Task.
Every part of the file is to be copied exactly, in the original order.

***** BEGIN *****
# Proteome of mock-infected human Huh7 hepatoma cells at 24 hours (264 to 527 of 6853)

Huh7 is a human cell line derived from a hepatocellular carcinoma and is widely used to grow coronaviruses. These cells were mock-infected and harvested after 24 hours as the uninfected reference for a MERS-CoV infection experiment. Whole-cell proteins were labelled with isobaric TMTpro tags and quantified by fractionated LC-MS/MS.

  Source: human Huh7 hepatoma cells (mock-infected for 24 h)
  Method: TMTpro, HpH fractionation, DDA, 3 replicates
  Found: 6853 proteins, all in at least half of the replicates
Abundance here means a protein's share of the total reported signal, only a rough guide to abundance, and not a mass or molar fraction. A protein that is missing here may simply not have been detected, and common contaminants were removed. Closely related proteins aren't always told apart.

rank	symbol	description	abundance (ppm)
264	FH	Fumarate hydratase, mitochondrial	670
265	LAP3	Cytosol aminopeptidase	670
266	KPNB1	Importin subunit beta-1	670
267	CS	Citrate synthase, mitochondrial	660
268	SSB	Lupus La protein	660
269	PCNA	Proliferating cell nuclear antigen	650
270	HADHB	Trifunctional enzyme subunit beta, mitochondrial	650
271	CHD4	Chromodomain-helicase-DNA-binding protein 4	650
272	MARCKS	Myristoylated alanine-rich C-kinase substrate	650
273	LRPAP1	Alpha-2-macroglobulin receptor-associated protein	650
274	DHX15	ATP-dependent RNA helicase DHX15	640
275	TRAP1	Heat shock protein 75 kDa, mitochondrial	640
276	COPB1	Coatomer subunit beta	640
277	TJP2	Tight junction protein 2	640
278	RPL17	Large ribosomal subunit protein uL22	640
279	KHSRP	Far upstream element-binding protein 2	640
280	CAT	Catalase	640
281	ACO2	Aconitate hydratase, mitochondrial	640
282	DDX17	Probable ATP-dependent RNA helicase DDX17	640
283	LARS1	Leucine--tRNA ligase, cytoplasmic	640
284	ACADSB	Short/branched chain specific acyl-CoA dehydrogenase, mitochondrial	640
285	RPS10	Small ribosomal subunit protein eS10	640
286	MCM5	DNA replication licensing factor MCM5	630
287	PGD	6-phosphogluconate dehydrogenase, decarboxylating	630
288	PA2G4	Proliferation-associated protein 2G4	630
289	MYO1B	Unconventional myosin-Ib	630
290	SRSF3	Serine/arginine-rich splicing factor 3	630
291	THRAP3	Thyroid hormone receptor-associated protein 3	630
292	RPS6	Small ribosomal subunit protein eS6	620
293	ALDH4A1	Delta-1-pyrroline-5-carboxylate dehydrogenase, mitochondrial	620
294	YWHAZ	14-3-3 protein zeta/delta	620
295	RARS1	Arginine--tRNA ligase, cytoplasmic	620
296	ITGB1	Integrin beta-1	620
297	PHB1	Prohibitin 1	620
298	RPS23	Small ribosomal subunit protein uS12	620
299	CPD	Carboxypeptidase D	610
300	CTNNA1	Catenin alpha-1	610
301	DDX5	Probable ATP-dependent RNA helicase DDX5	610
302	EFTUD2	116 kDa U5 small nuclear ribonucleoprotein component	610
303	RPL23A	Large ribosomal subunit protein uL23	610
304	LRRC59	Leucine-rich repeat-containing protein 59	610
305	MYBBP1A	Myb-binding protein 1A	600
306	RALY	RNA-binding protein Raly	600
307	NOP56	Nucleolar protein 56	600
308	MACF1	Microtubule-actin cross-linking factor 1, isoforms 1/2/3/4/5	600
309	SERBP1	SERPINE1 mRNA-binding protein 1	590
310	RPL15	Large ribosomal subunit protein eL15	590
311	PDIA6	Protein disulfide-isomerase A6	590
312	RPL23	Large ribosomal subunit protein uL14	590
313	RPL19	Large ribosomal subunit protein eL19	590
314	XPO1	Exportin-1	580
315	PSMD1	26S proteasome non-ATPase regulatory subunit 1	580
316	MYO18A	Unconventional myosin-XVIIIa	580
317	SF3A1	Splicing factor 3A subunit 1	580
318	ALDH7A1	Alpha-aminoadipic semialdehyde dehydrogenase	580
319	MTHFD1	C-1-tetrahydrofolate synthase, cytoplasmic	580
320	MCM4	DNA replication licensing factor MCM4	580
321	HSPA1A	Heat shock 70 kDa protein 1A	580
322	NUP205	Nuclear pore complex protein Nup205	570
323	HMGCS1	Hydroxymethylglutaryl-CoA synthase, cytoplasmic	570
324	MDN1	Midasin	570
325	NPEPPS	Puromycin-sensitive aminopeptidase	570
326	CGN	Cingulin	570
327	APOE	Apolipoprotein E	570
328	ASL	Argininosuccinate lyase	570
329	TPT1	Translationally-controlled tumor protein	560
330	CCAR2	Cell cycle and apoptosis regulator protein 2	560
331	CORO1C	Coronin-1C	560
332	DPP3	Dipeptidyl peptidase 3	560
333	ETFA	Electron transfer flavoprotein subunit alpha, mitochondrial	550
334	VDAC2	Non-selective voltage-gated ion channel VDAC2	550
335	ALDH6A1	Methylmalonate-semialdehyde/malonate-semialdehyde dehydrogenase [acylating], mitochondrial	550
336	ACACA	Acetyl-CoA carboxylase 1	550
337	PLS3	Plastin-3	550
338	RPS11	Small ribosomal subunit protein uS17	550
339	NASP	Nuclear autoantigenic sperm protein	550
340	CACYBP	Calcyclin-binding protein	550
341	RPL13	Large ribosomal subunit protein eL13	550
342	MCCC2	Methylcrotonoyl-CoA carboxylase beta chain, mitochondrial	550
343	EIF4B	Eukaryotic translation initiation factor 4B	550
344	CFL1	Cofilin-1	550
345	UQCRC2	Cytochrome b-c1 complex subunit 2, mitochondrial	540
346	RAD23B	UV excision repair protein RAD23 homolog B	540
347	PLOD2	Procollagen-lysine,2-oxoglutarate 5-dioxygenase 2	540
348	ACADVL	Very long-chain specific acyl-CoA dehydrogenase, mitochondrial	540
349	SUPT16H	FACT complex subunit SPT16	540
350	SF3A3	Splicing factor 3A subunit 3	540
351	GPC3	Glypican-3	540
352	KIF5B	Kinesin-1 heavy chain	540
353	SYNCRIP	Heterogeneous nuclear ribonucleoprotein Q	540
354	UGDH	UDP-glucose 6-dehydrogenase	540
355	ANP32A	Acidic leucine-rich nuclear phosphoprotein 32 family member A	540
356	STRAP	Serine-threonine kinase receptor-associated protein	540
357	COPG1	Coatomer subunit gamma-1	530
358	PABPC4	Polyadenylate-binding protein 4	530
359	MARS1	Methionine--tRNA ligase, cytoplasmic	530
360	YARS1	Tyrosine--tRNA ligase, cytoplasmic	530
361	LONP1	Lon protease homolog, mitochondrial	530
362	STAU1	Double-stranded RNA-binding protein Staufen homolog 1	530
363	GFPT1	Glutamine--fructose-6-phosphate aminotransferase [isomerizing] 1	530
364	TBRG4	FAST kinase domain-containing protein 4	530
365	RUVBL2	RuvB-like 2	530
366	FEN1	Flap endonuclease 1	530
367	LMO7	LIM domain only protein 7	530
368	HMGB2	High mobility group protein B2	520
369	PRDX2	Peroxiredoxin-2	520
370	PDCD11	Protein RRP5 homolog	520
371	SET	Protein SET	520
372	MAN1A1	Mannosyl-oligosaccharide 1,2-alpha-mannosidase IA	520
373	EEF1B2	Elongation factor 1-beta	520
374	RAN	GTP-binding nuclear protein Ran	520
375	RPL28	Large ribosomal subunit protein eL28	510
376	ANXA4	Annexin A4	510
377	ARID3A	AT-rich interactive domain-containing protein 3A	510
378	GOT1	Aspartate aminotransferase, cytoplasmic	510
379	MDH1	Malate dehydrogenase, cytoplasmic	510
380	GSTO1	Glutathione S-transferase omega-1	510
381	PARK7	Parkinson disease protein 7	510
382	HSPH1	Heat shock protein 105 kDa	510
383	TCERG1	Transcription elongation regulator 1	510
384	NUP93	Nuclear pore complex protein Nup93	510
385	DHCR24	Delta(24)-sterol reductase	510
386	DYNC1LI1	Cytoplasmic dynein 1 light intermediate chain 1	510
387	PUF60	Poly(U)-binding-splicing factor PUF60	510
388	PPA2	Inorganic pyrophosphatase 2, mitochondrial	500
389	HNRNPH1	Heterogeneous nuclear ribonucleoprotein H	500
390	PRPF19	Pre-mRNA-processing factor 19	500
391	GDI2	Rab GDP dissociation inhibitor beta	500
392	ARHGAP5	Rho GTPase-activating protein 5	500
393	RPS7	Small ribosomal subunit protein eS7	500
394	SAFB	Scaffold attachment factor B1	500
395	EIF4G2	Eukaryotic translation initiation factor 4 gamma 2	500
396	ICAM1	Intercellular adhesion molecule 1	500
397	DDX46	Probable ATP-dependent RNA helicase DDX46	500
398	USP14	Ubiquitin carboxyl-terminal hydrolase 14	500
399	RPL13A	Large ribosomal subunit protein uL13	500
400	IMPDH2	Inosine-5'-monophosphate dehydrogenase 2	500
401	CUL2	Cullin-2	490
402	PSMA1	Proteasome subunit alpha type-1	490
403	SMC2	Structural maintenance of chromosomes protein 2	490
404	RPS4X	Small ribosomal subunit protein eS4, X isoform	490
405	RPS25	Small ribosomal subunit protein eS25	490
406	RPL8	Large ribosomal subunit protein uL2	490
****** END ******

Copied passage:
# Proteome of mock-infected human Huh7 hepatoma cells at 24 hours (264 to 527 of 6853)

Huh7 is a human cell line derived from a hepatocellular carcinoma and is widely used to grow coronaviruses. These cells were mock-infected and harvested after 24 hours as the uninfected reference for a MERS-CoV infection experiment. Whole-cell proteins were labelled with isobaric TMTpro tags and quantified by fractionated LC-MS/MS.

  Source: human Huh7 hepatoma cells (mock-infected for 24 h)
  Method: TMTpro, HpH fractionation, DDA, 3 replicates
  Found: 6853 proteins, all in at least half of the replicates
Abundance here means a protein's share of the total reported signal, only a rough guide to abundance, and not a mass or molar fraction. A protein that is missing here may simply not have been detected, and common contaminants were removed. Closely related proteins aren't always told apart.

rank	symbol	description	abundance (ppm)
264	FH	Fumarate hydratase, mitochondrial	670
265	LAP3	Cytosol aminopeptidase	670
266	KPNB1	Importin subunit beta-1	670
267	CS	Citrate synthase, mitochondrial	660
268	SSB	Lupus La protein	660
269	PCNA	Proliferating cell nuclear antigen	650
270	HADHB	Trifunctional enzyme subunit beta, mitochondrial	650
271	CHD4	Chromodomain-helicase-DNA-binding protein 4	650
272	MARCKS	Myristoylated alanine-rich C-kinase substrate	650
273	LRPAP1	Alpha-2-macroglobulin receptor-associated protein	650
274	DHX15	ATP-dependent RNA helicase DHX15	640
275	TRAP1	Heat shock protein 75 kDa, mitochondrial	640
276	COPB1	Coatomer subunit beta	640
277	TJP2	Tight junction protein 2	640
278	RPL17	Large ribosomal subunit protein uL22	640
279	KHSRP	Far upstream element-binding protein 2	640
280	CAT	Catalase	640
281	ACO2	Aconitate hydratase, mitochondrial	640
282	DDX17	Probable ATP-dependent RNA helicase DDX17	640
283	LARS1	Leucine--tRNA ligase, cytoplasmic	640
284	ACADSB	Short/branched chain specific acyl-CoA dehydrogenase, mitochondrial	640
285	RPS10	Small ribosomal subunit protein eS10	640
286	MCM5	DNA replication licensing factor MCM5	630
287	PGD	6-phosphogluconate dehydrogenase, decarboxylating	630
288	PA2G4	Proliferation-associated protein 2G4	630
289	MYO1B	Unconventional myosin-Ib	630
290	SRSF3	Serine/arginine-rich splicing factor 3	630
291	THRAP3	Thyroid hormone receptor-associated protein 3	630
292	RPS6	Small ribosomal subunit protein eS6	620
293	ALDH4A1	Delta-1-pyrroline-5-carboxylate dehydrogenase, mitochondrial	620
294	YWHAZ	14-3-3 protein zeta/delta	620
295	RARS1	Arginine--tRNA ligase, cytoplasmic	620
296	ITGB1	Integrin beta-1	620
297	PHB1	Prohibitin 1	620
298	RPS23	Small ribosomal subunit protein uS12	620
299	CPD	Carboxypeptidase D	610
300	CTNNA1	Catenin alpha-1	610
301	DDX5	Probable ATP-dependent RNA helicase DDX5	610
302	EFTUD2	116 kDa U5 small nuclear ribonucleoprotein component	610
303	RPL23A	Large ribosomal subunit protein uL23	610
304	LRRC59	Leucine-rich repeat-containing protein 59	610
305	MYBBP1A	Myb-binding protein 1A	600
306	RALY	RNA-binding protein Raly	600
307	NOP56	Nucleolar protein 56	600
308	MACF1	Microtubule-actin cross-linking factor 1, isoforms 1/2/3/4/5	600
309	SERBP1	SERPINE1 mRNA-binding protein 1	590
310	RPL15	Large ribosomal subunit protein eL15	590
311	PDIA6	Protein disulfide-isomerase A6	590
312	RPL23	Large ribosomal subunit protein uL14	590
313	RPL19	Large ribosomal subunit protein eL19	590
314	XPO1	Exportin-1	580
315	PSMD1	26S proteasome non-ATPase regulatory subunit 1	580
316	MYO18A	Unconventional myosin-XVIIIa	580
317	SF3A1	Splicing factor 3A subunit 1	580
318	ALDH7A1	Alpha-aminoadipic semialdehyde dehydrogenase	580
319	MTHFD1	C-1-tetrahydrofolate synthase, cytoplasmic	580
320	MCM4	DNA replication licensing factor MCM4	580
321	HSPA1A	Heat shock 70 kDa protein 1A	580
322	NUP205	Nuclear pore complex protein Nup205	570
323	HMGCS1	Hydroxymethylglutaryl-CoA synthase, cytoplasmic	570
324	MDN1	Midasin	570
325	NPEPPS	Puromycin-sensitive aminopeptidase	570
326	CGN	Cingulin	570
327	APOE	Apolipoprotein E	570
328	ASL	Argininosuccinate lyase	570
329	TPT1	Translationally-controlled tumor protein	560
330	CCAR2	Cell cycle and apoptosis regulator protein 2	560
331	CORO1C	Coronin-1C	560
332	DPP3	Dipeptidyl peptidase 3	560
333	ETFA	Electron transfer flavoprotein subunit alpha, mitochondrial	550
334	VDAC2	Non-selective voltage-gated ion channel VDAC2	550
335	ALDH6A1	Methylmalonate-semialdehyde/malonate-semialdehyde dehydrogenase [acylating], mitochondrial	550
336	ACACA	Acetyl-CoA carboxylase 1	550
337	PLS3	Plastin-3	550
338	RPS11	Small ribosomal subunit protein uS17	550
339	NASP	Nuclear autoantigenic sperm protein	550
340	CACYBP	Calcyclin-binding protein	550
341	RPL13	Large ribosomal subunit protein eL13	550
342	MCCC2	Methylcrotonoyl-CoA carboxylase beta chain, mitochondrial	550
343	EIF4B	Eukaryotic translation initiation factor 4B	550
344	CFL1	Cofilin-1	550
345	UQCRC2	Cytochrome b-c1 complex subunit 2, mitochondrial	540
346	RAD23B	UV excision repair protein RAD23 homolog B	540
347	PLOD2	Procollagen-lysine,2-oxoglutarate 5-dioxygenase 2	540
348	ACADVL	Very long-chain specific acyl-CoA dehydrogenase, mitochondrial	540
349	SUPT16H	FACT complex subunit SPT16	540
350	SF3A3	Splicing factor 3A subunit 3	540
351	GPC3	Glypican-3	540
352	KIF5B	Kinesin-1 heavy chain	540
353	SYNCRIP	Heterogeneous nuclear ribonucleoprotein Q	540
354	UGDH	UDP-glucose 6-dehydrogenase	540
355	ANP32A	Acidic leucine-rich nuclear phosphoprotein 32 family member A	540
356	STRAP	Serine-threonine kinase receptor-associated protein	540
357	COPG1	Coatomer subunit gamma-1	530
358	PABPC4	Polyadenylate-binding protein 4	530
359	MARS1	Methionine--tRNA ligase, cytoplasmic	530
360	YARS1	Tyrosine--tRNA ligase, cytoplasmic	530
361	LONP1	Lon protease homolog, mitochondrial	530
362	STAU1	Double-stranded RNA-binding protein Staufen homolog 1	530
363	GFPT1	Glutamine--fructose-6-phosphate aminotransferase [isomerizing] 1	530
364	TBRG4	FAST kinase domain-containing protein 4	530
365	RUVBL2	RuvB-like 2	530
366	FEN1	Flap endonuclease 1	530
367	LMO7	LIM domain only protein 7	530
368	HMGB2	High mobility group protein B2	520
369	PRDX2	Peroxiredoxin-2	520
370	PDCD11	Protein RRP5 homolog	520
371	SET	Protein SET	520
372	MAN1A1	Mannosyl-oligosaccharide 1,2-alpha-mannosidase IA	520
373	EEF1B2	Elongation factor 1-beta	520
374	RAN	GTP-binding nuclear protein Ran	520
375	RPL28	Large ribosomal subunit protein eL28	510
376	ANXA4	Annexin A4	510
377	ARID3A	AT-rich interactive domain-containing protein 3A	510
378	GOT1	Aspartate aminotransferase, cytoplasmic	510
379	MDH1	Malate dehydrogenase, cytoplasmic	510
380	GSTO1	Glutathione S-transferase omega-1	510
381	PARK7	Parkinson disease protein 7	510
382	HSPH1	Heat shock protein 105 kDa	510
383	TCERG1	Transcription elongation regulator 1	510
384	NUP93	Nuclear pore complex protein Nup93	510
385	DHCR24	Delta(24)-sterol reductase	510
386	DYNC1LI1	Cytoplasmic dynein 1 light intermediate chain 1	510
387	PUF60	Poly(U)-binding-splicing factor PUF60	510
388	PPA2	Inorganic pyrophosphatase 2, mitochondrial	500
389	HNRNPH1	Heterogeneous nuclear ribonucleoprotein H	500
390	PRPF19	Pre-mRNA-processing factor 19	500
391	GDI2	Rab GDP dissociation inhibitor beta	500
392	ARHGAP5	Rho GTPase-activating protein 5	500
393	RPS7	Small ribosomal subunit protein eS7	500
394	SAFB	Scaffold attachment factor B1	500
395	EIF4G2	Eukaryotic translation initiation factor 4 gamma 2	500
396	ICAM1	Intercellular adhesion molecule 1	500
397	DDX46	Probable ATP-dependent RNA helicase DDX46	500
398	USP14	Ubiquitin carboxyl-terminal hydrolase 14	500
399	RPL13A	Large ribosomal subunit protein uL13	500
400	IMPDH2	Inosine-5'-monophosphate dehydrogenase 2	500
401	CUL2	Cullin-2	490
402	PSMA1	Proteasome subunit alpha type-1	490
403	SMC2	Structural maintenance of chromosomes protein 2	490
404	RPS4X	Small ribosomal subunit protein eS4, X isoform	490
405	RPS25	Small ribosomal subunit protein eS25	490
406	RPL8	Large ribosomal subunit protein uL2	490